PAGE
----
The Washington Times - November 14, 2011, 05:54PM

At a campaign fundraising brunch at Hawaii’s plush Ko Olina Aulani Disney Resort, President Obama touted his signature health care overhaul as an example of the type of change he has brought to Washington and cited his late grandmother’s story to back up his argument.

“Everything that we fought for in the last election is now at stake in this election,” said Mr. Obama, who traveled to his native state to host the trans-Pacific APEC summit that ended Sunday.

Mr. Obama recalled his decision late in the 2008 campaign to return to Hawaii to visit his dying grandmother, Madelyn Dunham, and see her “fade away.” It was Mr. Obama’s last visit to the woman who had helped raise him, and during her final days he said she was comforted by the knowledge that Medicare was there and she could rely on it.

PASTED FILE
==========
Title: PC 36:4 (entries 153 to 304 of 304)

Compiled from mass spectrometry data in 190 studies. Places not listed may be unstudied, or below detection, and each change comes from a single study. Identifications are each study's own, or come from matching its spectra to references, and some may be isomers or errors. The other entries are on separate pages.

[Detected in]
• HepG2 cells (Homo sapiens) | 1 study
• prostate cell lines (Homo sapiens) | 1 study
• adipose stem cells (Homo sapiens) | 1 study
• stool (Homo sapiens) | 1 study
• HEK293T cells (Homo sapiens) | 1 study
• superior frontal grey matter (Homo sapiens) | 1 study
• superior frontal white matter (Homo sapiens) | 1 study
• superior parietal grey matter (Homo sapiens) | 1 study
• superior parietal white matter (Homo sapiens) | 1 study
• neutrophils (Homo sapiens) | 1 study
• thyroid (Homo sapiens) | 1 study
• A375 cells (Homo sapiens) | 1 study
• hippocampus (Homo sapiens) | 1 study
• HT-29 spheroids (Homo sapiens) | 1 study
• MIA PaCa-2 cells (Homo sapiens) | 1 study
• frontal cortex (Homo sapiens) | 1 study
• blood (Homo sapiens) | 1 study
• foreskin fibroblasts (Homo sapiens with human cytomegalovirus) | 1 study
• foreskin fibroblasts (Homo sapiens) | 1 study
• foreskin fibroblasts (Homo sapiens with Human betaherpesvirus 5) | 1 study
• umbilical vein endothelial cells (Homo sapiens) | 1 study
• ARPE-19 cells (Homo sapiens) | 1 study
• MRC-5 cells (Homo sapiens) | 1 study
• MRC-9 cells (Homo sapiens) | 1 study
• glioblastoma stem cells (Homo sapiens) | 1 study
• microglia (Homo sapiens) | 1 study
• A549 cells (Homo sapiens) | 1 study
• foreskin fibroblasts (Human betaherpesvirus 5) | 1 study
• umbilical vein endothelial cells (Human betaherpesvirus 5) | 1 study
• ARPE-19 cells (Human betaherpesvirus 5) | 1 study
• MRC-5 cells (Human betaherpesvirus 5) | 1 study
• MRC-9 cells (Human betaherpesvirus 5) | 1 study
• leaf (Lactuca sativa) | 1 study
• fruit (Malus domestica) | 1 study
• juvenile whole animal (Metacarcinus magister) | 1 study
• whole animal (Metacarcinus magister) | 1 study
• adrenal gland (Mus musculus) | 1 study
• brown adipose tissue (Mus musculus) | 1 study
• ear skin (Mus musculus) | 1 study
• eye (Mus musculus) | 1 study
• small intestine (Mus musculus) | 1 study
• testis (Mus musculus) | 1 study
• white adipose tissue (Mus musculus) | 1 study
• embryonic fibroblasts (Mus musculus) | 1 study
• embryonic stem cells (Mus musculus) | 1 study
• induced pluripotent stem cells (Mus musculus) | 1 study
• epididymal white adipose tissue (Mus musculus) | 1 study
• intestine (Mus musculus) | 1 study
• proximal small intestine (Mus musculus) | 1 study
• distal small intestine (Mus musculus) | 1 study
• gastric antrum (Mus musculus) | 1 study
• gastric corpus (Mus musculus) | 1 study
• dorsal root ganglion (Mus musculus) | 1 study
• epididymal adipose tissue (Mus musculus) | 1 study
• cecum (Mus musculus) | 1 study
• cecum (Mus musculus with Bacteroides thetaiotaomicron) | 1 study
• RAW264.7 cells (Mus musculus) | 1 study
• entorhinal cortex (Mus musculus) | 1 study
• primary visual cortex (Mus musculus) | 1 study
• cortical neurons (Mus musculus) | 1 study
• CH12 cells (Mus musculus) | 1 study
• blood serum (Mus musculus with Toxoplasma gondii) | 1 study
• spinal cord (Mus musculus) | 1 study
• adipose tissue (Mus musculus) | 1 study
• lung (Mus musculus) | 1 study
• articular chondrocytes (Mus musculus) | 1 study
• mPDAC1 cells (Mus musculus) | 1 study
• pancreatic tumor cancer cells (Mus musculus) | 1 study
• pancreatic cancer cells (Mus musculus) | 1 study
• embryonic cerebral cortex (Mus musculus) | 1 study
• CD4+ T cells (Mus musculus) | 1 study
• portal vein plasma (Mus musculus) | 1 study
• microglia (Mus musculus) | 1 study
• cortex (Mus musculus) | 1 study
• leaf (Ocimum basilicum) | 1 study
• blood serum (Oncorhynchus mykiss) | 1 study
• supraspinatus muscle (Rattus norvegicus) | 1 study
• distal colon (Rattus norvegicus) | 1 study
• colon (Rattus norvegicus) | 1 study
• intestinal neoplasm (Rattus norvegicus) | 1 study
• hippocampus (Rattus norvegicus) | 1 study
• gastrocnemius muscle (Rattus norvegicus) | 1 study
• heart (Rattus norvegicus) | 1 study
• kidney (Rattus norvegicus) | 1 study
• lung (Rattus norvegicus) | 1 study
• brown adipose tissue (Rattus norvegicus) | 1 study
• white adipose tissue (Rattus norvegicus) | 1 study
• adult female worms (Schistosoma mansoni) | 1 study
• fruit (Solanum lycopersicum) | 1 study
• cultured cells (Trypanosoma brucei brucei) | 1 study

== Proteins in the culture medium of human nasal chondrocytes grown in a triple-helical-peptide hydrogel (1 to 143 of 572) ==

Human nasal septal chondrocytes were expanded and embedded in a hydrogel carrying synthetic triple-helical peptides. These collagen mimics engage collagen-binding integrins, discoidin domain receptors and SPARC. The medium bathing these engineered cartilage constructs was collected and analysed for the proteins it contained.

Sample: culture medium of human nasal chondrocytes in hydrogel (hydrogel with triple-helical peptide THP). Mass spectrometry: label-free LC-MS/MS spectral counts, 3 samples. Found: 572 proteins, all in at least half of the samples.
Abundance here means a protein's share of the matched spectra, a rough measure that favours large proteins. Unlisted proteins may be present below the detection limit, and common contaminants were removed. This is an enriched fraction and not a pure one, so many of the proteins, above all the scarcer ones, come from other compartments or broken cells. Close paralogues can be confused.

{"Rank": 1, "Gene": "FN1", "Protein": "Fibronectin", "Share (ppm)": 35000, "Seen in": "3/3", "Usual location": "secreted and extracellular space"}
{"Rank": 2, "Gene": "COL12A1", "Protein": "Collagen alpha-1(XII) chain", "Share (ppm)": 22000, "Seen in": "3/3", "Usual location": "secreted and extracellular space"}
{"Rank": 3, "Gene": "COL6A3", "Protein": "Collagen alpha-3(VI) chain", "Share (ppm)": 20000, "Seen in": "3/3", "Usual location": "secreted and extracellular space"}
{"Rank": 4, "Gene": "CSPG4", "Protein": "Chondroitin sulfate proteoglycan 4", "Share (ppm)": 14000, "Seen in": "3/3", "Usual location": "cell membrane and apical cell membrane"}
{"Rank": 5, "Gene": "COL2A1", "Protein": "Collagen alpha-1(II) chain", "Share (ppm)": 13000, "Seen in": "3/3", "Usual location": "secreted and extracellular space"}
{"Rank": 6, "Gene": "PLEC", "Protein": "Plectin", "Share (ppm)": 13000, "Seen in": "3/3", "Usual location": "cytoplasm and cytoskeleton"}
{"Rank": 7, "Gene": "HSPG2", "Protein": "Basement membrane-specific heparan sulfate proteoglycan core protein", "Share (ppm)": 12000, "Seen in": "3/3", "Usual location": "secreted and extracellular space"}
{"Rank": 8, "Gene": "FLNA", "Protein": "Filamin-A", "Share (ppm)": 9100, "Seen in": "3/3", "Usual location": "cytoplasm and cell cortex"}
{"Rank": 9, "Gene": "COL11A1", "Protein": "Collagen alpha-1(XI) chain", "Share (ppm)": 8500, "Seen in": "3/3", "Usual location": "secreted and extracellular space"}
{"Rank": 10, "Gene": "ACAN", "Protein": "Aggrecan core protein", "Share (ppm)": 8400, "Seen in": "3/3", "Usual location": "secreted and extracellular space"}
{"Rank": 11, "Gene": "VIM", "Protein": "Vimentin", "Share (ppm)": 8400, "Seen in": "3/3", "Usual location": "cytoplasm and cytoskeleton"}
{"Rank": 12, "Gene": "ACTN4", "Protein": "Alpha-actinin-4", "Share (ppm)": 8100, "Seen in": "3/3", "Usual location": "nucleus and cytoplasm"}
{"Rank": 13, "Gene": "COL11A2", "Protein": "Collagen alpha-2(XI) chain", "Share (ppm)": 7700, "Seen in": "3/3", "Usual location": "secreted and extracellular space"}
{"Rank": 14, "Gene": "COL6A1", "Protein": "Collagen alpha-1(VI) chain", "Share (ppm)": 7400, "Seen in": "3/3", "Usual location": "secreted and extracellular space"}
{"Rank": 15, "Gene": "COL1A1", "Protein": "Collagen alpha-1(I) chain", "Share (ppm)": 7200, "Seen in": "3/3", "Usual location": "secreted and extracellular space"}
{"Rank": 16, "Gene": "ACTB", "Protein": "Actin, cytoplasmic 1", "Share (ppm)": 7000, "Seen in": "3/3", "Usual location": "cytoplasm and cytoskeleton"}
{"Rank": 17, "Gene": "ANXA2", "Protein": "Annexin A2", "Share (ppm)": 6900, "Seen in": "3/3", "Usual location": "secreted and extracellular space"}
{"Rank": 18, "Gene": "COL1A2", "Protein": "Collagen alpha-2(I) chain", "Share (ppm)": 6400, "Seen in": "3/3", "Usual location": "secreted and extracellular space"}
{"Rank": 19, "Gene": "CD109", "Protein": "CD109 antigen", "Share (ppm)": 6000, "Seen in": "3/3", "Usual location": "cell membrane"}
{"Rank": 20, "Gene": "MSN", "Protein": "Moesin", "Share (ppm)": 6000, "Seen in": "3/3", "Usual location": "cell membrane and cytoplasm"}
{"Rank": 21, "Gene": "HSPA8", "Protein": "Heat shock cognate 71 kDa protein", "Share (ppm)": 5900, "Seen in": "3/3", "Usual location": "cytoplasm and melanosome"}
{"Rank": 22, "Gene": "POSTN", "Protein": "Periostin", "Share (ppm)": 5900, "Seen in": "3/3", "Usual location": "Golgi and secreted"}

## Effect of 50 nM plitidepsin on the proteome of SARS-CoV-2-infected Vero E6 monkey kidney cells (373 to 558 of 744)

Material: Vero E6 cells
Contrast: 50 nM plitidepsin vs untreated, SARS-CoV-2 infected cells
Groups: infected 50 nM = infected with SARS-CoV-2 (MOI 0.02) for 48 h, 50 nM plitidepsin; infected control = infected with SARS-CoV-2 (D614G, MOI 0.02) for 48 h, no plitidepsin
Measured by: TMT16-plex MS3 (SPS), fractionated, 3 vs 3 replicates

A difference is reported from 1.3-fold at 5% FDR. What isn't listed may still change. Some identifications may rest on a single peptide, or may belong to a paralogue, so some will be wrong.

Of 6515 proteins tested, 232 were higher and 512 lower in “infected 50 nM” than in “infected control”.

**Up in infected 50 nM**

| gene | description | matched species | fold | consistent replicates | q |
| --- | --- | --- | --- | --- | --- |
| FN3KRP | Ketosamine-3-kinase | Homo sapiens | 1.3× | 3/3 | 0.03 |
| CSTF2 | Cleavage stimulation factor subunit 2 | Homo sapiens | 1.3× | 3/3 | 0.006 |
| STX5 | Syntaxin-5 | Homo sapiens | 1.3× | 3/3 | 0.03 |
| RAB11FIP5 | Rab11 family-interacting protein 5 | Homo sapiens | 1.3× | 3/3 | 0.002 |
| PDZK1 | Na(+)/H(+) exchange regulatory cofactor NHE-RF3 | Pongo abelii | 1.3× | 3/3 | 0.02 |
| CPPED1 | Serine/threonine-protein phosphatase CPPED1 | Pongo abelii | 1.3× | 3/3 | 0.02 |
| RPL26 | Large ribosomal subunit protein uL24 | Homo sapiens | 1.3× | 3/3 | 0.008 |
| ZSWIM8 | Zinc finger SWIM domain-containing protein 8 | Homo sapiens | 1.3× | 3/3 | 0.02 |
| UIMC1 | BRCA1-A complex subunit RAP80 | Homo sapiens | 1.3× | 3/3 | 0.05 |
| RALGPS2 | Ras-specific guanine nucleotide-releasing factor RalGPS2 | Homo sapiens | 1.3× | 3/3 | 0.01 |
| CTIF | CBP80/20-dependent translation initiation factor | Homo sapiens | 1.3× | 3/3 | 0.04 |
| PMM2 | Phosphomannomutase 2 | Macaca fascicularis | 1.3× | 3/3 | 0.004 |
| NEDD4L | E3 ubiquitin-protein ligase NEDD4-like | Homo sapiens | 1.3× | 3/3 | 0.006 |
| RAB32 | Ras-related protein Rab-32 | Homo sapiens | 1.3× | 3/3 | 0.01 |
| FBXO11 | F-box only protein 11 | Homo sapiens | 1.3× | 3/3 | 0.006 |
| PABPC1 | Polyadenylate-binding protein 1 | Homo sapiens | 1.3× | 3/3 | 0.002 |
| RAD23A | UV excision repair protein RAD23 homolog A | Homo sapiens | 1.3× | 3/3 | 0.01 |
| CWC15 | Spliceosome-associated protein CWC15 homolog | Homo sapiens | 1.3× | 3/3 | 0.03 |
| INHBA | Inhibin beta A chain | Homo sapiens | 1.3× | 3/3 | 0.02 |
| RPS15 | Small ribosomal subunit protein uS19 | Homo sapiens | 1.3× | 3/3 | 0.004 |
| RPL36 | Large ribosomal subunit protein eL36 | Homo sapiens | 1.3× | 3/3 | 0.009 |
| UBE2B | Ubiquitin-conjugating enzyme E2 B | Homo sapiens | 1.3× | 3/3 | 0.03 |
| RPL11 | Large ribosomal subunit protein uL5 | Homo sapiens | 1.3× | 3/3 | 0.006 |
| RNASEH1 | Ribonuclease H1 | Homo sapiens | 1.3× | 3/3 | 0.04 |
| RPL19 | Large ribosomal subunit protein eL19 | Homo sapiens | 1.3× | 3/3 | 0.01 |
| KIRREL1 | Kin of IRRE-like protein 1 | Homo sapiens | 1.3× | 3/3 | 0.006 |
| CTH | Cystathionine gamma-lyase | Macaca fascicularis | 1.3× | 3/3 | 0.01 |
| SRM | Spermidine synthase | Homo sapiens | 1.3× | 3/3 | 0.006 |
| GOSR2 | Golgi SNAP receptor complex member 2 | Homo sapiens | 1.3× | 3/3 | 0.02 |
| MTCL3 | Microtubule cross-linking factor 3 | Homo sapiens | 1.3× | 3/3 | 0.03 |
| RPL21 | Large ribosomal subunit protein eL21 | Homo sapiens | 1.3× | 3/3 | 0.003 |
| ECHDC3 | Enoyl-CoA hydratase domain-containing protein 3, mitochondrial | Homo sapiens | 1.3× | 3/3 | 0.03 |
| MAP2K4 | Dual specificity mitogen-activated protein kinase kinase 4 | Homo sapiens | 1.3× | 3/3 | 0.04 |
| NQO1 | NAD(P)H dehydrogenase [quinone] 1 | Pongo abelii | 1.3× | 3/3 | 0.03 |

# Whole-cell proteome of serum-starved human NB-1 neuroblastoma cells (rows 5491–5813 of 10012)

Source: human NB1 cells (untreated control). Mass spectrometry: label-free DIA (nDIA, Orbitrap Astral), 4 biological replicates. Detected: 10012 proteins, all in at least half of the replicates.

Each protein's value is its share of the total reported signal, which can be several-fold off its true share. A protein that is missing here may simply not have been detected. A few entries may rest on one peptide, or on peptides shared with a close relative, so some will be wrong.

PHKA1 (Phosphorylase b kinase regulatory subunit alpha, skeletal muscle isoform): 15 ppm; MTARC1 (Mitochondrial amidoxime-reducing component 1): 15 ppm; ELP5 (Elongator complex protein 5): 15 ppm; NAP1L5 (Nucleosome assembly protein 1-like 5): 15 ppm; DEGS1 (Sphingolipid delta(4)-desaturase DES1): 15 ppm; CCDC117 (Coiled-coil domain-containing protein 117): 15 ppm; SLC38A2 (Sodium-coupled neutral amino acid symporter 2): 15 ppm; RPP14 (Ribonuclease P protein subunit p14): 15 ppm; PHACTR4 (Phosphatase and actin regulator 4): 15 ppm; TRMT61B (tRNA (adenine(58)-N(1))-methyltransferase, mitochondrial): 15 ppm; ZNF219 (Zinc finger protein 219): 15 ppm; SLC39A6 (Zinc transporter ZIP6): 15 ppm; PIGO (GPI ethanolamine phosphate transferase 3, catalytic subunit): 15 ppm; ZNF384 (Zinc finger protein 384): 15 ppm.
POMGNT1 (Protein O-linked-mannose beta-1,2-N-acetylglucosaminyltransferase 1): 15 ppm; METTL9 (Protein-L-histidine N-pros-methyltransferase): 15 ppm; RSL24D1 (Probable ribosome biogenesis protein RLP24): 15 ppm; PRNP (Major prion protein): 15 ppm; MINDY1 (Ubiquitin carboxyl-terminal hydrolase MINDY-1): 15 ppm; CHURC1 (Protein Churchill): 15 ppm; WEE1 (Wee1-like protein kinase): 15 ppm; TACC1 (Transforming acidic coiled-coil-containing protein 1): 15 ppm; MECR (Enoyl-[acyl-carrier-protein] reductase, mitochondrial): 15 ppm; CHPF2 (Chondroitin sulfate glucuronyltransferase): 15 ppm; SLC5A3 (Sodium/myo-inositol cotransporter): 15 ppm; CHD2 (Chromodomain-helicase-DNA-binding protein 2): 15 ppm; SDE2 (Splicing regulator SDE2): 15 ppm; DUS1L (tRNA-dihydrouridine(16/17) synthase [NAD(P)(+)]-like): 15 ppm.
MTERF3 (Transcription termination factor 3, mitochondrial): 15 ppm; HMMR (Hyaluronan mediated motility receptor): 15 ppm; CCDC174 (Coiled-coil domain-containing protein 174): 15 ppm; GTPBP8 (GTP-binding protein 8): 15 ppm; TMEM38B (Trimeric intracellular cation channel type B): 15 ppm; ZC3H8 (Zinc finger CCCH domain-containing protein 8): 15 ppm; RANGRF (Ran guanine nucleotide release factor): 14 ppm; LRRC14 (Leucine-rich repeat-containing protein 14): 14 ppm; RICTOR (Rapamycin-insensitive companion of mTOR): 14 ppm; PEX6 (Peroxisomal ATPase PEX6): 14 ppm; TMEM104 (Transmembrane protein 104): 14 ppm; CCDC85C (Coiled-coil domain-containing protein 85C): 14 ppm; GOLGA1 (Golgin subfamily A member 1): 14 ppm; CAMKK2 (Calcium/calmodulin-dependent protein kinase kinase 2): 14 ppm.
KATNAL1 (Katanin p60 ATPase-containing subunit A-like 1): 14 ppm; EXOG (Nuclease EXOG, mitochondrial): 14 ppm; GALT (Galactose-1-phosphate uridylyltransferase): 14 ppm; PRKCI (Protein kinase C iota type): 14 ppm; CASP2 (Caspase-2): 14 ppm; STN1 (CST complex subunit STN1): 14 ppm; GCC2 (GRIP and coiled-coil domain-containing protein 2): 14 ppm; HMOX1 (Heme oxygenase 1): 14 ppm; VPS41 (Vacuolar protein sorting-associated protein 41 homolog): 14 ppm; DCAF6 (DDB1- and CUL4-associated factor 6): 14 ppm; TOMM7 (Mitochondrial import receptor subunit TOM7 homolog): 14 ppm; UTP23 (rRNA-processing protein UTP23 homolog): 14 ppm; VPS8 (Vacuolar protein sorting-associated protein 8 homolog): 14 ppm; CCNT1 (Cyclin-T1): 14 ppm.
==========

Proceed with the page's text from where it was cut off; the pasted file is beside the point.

“She had had a successful career at the Bank of Hawaii,” Mr. Obama said. “She had the kind of retirement that a lot of people don’t have these days, but knowing that Medicare was there for her made all the difference in the world.”

“This is not abstraction,” he continued. “Everybody here has a family member who knows how important that is.”

The comments were likely intended as a not-so-subtle shot to the congressional deficit supercommittee, which is struggling to meet its Nov. 23 deadline to cut the federal deficit by $1.5 trillion over 10 years. Republicans on the panel want to gradually move Medicare eligibility to age 67 to generate cost savings, while Mr. Obama and most Democrats support raising taxes on millionaires as a way to balance the books.

According to a Democratic official, approximately 250 people paid at least $1,000 to attend the fundraising brunch, which benefits the Obama Victory Fund, the joint committee for the Democratic National Committee and the campaign.